The joint venture (JV) partners in Aberdeen Offshore Wind Farm – Swedish utility firm, Vattenfall, and Aberdeen Renewable Energy Group (AREG) - indicated that the first phase of the project could now be on smaller scale to take account of issues raised in the consultation process but that the offshore windfarm project still meets the requirements for demonstrator status.

The project will be facilitated by the Scottish European Green Energy Centre and the European Commission intends to invest €40 million Euros in the wind project.

Speaking at the All-Energy, the head of Vattenfall Wind, Anders Dahl, said: "In our public consultations on a 23 turbine scheme, we have listened very carefully to the issues raised by a number of stakeholders. One of these is maritime safety, but also issues associated with the marine environment and helicopter operations. We now consider it highly likely that we will apply for consent for a smaller scheme as a first phase.”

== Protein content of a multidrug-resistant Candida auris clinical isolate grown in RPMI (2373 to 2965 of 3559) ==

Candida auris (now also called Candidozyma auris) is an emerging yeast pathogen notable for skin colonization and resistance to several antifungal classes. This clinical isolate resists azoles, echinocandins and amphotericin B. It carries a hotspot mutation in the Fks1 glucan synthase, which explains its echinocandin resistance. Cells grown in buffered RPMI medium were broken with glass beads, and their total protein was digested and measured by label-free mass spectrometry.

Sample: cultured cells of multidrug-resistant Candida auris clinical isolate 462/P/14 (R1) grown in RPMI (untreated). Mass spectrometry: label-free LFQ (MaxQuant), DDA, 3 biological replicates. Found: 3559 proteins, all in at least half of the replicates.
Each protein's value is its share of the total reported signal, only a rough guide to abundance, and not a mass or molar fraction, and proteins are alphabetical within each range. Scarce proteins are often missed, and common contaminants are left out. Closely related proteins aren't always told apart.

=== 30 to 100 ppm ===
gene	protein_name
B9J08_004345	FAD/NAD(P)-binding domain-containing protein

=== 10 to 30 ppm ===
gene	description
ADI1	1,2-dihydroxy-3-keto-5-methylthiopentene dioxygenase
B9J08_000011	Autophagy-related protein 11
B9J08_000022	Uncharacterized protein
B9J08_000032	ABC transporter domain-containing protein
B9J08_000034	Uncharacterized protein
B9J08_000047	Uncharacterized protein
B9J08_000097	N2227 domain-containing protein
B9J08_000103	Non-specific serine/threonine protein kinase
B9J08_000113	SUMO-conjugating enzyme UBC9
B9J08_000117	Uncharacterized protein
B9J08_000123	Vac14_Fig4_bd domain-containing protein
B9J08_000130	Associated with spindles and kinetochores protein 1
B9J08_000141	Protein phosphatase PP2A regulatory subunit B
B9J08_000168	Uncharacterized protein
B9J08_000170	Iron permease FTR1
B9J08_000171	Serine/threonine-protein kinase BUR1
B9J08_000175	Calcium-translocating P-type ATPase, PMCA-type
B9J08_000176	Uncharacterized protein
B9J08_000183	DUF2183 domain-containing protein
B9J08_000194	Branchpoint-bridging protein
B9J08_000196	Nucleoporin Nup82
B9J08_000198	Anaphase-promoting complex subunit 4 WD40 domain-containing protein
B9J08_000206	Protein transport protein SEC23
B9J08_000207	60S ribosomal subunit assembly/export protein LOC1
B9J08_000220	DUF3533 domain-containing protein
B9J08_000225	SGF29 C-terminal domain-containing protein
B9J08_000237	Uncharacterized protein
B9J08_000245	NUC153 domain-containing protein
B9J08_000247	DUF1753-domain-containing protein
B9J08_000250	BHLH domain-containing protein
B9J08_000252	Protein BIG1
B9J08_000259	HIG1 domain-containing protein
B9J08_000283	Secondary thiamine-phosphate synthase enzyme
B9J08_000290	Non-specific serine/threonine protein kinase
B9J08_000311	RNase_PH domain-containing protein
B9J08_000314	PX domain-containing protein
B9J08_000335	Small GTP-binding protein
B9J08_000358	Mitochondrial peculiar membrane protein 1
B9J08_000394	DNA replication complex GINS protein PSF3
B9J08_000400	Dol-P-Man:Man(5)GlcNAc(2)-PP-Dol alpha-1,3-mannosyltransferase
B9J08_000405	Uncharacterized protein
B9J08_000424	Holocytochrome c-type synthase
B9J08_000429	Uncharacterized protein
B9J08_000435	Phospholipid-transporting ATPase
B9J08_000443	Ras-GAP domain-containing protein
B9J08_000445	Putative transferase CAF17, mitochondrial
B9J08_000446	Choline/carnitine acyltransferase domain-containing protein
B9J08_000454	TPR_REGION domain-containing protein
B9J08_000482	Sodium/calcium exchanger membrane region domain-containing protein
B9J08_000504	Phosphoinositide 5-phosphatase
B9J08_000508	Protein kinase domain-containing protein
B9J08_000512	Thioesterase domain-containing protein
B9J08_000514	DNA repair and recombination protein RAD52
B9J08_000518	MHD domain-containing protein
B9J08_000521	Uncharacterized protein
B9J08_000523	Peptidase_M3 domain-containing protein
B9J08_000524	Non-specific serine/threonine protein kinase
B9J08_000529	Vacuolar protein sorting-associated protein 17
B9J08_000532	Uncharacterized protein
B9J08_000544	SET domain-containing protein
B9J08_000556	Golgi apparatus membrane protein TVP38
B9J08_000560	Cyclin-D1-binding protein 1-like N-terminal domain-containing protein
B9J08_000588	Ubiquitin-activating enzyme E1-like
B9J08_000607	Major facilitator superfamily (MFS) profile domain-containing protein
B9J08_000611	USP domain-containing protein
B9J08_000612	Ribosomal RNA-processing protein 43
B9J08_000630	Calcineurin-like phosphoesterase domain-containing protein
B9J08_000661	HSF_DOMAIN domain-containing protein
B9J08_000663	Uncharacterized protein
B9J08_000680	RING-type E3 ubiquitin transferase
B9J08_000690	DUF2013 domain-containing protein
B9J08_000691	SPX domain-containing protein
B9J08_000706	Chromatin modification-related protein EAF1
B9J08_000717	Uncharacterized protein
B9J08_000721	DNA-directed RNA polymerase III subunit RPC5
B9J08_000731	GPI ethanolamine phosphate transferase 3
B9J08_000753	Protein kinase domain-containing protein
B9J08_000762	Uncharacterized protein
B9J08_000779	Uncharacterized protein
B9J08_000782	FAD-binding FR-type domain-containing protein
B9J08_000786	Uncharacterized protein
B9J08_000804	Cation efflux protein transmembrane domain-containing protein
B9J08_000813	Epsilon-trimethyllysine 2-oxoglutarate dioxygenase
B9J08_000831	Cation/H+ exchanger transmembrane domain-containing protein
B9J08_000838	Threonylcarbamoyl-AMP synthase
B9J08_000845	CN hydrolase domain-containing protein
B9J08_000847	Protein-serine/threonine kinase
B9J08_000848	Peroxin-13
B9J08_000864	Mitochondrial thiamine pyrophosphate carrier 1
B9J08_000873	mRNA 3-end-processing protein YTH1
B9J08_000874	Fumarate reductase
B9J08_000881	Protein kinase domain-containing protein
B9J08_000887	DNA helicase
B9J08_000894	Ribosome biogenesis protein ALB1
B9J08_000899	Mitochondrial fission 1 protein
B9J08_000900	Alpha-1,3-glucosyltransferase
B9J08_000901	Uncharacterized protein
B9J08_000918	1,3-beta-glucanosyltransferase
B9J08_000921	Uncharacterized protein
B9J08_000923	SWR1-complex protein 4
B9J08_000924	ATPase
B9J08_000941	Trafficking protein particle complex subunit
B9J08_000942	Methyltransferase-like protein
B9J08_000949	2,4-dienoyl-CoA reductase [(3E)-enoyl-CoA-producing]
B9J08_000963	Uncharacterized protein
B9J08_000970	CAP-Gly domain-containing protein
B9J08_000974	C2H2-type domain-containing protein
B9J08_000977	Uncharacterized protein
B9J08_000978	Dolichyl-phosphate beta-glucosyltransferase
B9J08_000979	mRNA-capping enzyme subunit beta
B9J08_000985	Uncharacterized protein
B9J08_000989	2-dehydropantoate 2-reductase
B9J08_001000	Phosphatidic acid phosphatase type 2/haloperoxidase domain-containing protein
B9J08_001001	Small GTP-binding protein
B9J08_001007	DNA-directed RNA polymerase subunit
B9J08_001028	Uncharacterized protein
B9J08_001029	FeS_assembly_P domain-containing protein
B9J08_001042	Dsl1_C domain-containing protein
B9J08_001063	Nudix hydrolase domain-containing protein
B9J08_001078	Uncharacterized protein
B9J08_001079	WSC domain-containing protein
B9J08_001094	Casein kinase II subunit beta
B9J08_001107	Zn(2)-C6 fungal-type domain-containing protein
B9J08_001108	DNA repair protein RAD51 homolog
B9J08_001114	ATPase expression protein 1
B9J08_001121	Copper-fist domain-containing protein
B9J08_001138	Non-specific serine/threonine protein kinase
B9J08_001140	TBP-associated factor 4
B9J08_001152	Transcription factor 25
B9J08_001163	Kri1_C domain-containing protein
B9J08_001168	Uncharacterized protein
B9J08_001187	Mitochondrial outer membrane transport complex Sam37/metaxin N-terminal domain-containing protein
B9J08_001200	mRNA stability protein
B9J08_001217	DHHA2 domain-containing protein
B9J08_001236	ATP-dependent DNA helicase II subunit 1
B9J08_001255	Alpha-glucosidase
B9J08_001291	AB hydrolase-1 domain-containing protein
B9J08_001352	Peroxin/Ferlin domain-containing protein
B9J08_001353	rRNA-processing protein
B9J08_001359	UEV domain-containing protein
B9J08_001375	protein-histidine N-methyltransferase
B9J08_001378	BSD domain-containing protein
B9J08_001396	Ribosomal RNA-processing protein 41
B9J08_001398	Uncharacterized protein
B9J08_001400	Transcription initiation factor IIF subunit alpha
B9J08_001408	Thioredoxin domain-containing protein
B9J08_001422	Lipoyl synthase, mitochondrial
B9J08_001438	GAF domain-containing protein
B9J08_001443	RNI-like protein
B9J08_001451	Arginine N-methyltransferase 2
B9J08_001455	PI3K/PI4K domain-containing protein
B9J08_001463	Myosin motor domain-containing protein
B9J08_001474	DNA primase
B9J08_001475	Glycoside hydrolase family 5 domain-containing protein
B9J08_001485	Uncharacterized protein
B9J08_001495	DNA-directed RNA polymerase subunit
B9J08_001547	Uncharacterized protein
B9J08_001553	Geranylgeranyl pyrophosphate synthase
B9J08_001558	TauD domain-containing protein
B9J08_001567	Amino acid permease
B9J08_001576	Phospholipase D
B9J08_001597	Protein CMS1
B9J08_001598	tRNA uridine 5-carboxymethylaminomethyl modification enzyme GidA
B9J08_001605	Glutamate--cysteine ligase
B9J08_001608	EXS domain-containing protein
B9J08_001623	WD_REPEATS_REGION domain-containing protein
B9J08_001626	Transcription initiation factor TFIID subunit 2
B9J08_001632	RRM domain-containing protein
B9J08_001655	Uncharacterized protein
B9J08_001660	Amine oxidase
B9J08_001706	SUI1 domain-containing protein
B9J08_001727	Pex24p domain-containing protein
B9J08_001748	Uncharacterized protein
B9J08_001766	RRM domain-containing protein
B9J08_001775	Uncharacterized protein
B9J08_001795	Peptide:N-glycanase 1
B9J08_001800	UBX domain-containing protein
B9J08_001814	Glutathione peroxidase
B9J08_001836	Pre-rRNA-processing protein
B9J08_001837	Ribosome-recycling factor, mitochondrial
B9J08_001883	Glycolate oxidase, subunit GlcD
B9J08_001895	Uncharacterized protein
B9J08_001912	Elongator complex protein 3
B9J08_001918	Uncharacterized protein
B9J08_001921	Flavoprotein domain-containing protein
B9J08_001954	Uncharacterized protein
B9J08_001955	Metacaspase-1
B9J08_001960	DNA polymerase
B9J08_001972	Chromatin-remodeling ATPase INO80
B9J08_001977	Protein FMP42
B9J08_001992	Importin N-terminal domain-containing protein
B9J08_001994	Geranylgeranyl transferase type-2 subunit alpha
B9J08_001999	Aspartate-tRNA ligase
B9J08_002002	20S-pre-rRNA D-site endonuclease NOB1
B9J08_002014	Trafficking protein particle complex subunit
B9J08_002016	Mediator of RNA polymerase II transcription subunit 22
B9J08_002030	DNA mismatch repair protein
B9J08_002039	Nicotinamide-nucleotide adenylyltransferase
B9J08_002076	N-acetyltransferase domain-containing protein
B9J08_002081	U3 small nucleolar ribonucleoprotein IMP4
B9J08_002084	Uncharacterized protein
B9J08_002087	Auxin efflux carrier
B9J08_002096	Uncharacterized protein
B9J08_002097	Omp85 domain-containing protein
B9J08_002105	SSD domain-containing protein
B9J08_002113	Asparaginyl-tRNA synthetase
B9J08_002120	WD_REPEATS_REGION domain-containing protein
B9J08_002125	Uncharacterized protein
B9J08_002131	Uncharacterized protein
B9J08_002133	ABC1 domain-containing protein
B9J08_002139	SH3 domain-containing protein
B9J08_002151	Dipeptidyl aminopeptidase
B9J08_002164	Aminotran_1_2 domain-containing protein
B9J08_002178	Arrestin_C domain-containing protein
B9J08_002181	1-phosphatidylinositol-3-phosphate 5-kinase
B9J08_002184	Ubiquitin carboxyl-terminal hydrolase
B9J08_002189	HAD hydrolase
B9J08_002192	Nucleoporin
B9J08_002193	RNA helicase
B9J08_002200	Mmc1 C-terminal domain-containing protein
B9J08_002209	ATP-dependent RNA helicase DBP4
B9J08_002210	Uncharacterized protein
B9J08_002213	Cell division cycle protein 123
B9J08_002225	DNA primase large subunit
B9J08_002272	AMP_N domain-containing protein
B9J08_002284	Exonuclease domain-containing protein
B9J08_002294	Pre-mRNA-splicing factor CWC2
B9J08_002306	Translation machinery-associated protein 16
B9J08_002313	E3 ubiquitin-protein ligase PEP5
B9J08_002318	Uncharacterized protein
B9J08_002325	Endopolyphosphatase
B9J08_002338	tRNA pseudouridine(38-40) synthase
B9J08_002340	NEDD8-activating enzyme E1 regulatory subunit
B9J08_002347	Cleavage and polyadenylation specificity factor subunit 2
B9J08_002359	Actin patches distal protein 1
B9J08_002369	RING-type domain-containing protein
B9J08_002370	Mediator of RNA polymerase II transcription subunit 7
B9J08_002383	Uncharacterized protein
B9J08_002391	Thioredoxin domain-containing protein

He added: “A smaller scheme, if commercially viable, will be more acceptable to these stakeholders and may better suit the requirements of an offshore wind test demonstrator centre for which Aberdeen, with its extensive offshore oil and gas expertise, is perhaps uniquely placed. There is a clear market demand for such testing capability in Europe and Aberdeen is well positioned to capitalise on this.”

Iain Todd, AREG’s renewables champion, said: "This project is becoming increasingly important to the development of the offshore wind sector in Scotland, the UK, and Europe. It can act as the vital stepping stone to the major offshore wind developments planned for the North Sea…”

The windfarm was initially to have up to 23 turbines in a grid formation between one and three miles out to sea stretching about three miles from the Bridge of Don to Blackdog beach.